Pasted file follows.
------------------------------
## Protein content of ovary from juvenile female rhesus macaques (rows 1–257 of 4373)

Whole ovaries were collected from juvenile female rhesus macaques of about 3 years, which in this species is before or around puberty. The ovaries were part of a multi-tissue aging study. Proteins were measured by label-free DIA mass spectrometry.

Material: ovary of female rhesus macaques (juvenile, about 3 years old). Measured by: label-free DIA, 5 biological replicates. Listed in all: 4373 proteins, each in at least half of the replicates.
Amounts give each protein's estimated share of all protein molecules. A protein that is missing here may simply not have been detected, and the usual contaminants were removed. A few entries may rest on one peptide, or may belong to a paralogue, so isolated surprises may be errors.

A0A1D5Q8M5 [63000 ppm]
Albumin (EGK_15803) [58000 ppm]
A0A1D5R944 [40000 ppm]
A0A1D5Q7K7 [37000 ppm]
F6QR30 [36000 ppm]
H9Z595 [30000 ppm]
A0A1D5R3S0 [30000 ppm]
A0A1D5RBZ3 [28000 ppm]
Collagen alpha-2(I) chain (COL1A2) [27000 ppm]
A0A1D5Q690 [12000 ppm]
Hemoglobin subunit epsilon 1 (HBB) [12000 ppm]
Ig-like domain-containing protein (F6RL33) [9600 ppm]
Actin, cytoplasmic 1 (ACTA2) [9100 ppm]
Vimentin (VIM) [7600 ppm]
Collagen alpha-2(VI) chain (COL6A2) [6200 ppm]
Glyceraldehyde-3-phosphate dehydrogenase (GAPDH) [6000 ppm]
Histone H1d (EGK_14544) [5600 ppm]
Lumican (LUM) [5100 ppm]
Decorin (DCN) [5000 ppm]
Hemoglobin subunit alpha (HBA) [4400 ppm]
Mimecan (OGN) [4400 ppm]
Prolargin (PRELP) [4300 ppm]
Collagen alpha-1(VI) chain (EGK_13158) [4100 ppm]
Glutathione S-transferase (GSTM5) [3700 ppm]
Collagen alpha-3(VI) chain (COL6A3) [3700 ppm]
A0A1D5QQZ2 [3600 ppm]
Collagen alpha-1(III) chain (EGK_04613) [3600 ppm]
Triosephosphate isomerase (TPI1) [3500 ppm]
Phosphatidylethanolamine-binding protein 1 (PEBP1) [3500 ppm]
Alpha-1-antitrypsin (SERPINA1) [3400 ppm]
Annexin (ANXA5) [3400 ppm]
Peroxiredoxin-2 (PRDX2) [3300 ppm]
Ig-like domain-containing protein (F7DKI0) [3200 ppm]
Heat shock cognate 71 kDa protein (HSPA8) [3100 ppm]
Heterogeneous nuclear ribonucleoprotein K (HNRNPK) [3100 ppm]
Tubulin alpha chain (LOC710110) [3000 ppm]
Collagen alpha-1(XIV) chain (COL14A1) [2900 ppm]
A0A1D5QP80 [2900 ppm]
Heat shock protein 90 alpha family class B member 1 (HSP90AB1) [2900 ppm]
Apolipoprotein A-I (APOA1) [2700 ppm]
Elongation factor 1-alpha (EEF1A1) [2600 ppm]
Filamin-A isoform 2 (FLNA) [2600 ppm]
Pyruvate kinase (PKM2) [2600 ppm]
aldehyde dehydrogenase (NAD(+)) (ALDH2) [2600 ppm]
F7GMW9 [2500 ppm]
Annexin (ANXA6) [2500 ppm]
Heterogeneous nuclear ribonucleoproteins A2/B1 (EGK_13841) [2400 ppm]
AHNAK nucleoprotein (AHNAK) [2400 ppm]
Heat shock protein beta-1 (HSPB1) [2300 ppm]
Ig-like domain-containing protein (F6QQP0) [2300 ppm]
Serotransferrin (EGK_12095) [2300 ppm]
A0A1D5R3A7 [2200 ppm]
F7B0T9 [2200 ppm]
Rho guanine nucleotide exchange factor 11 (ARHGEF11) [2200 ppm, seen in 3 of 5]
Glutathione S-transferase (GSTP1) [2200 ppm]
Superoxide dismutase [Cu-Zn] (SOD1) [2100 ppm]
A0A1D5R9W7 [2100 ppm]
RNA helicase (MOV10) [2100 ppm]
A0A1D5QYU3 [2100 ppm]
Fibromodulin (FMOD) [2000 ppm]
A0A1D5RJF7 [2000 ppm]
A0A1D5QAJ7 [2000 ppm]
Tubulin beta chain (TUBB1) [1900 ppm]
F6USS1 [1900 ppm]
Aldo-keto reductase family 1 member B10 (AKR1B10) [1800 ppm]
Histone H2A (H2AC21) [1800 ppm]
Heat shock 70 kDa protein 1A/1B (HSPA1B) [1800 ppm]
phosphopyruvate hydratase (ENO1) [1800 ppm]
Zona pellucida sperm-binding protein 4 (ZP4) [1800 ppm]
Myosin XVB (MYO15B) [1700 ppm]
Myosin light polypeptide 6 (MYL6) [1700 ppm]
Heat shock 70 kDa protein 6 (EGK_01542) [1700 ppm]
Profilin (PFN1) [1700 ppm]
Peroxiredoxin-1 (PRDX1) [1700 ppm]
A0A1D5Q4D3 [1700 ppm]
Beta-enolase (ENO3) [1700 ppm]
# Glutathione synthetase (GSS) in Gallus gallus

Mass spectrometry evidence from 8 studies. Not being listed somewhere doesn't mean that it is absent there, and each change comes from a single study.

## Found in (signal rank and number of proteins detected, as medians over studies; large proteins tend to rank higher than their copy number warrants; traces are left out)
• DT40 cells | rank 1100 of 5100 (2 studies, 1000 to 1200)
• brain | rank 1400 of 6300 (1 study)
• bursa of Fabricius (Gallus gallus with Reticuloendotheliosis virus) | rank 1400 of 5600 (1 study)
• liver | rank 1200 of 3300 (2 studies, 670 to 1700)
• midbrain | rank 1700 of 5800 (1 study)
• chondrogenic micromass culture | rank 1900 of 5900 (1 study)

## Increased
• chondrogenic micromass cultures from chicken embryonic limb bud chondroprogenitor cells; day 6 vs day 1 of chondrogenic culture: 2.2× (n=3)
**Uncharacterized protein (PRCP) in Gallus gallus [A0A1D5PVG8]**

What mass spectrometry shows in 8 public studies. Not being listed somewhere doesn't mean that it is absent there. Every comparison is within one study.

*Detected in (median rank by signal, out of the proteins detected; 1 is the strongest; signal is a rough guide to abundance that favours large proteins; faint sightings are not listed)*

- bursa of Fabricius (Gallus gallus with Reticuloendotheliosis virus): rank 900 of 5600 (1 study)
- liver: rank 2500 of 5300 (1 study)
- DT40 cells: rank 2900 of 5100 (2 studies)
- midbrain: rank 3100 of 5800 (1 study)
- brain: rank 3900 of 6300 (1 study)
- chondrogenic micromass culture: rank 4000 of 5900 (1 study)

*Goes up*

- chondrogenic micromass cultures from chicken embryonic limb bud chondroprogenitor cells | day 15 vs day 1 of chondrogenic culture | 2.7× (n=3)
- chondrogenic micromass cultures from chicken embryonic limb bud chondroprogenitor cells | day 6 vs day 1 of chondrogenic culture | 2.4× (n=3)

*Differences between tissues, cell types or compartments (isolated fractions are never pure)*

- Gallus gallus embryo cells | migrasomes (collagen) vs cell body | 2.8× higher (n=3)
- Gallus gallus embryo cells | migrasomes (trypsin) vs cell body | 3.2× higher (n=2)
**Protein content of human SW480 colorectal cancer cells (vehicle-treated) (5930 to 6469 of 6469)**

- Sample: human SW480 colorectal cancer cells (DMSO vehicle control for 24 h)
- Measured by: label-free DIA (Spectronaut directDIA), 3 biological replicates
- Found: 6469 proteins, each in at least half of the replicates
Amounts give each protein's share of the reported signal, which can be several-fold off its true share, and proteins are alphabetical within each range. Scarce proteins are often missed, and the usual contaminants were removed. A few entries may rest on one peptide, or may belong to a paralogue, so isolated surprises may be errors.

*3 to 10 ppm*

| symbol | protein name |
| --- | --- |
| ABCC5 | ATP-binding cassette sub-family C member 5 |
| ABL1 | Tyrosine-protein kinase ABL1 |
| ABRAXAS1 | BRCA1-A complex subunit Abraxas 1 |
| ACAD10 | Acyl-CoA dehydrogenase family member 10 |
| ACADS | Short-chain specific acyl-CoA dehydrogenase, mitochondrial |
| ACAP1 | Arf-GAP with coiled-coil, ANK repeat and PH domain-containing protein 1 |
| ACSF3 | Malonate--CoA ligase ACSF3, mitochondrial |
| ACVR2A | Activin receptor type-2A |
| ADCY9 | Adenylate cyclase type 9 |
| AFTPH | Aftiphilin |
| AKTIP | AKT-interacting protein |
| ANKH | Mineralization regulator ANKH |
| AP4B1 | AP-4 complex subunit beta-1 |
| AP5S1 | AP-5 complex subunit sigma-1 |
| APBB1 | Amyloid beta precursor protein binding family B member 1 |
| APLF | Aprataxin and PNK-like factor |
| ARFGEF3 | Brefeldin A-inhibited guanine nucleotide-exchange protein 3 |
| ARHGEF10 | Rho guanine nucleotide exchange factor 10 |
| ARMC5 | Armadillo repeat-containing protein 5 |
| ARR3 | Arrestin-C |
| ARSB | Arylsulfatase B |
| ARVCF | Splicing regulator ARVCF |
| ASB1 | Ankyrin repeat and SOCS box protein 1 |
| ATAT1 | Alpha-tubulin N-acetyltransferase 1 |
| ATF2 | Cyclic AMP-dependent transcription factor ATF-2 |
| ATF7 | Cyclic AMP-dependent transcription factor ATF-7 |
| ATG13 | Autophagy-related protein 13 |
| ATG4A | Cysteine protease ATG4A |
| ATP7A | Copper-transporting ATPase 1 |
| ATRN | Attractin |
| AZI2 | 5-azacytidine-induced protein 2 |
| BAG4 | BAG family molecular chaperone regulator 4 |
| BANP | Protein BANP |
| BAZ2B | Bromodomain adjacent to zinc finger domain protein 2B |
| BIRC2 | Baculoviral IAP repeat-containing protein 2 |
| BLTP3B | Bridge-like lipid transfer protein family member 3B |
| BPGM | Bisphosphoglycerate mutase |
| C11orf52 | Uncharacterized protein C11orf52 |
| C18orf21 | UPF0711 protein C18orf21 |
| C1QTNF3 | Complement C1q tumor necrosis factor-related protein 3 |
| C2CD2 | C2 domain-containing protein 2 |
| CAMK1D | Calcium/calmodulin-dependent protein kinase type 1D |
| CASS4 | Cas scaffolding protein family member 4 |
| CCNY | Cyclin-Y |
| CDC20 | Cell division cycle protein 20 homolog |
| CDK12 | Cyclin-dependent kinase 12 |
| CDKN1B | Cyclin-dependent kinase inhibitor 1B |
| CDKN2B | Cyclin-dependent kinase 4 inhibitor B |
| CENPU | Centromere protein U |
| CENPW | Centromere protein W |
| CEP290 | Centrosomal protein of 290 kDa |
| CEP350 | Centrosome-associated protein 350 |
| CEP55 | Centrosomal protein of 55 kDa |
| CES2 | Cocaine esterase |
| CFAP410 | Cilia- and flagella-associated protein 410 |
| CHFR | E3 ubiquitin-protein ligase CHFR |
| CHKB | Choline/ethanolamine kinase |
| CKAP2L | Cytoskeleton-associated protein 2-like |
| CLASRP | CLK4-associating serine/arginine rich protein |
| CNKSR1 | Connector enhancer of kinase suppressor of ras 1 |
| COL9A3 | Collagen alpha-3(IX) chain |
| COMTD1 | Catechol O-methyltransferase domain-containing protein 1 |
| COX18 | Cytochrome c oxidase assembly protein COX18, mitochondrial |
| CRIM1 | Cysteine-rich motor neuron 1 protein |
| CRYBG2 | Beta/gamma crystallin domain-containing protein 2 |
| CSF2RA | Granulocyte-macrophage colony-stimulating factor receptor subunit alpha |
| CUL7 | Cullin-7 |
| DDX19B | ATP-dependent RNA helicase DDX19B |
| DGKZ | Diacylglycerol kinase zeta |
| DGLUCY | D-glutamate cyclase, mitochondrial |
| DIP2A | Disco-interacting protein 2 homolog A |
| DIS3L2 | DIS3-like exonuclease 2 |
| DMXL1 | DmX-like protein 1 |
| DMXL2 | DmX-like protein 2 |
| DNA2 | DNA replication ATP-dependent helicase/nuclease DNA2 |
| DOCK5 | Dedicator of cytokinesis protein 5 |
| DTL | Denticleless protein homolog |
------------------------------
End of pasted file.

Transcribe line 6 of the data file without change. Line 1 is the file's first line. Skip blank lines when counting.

Albumin (EGK_15803) [58000 ppm]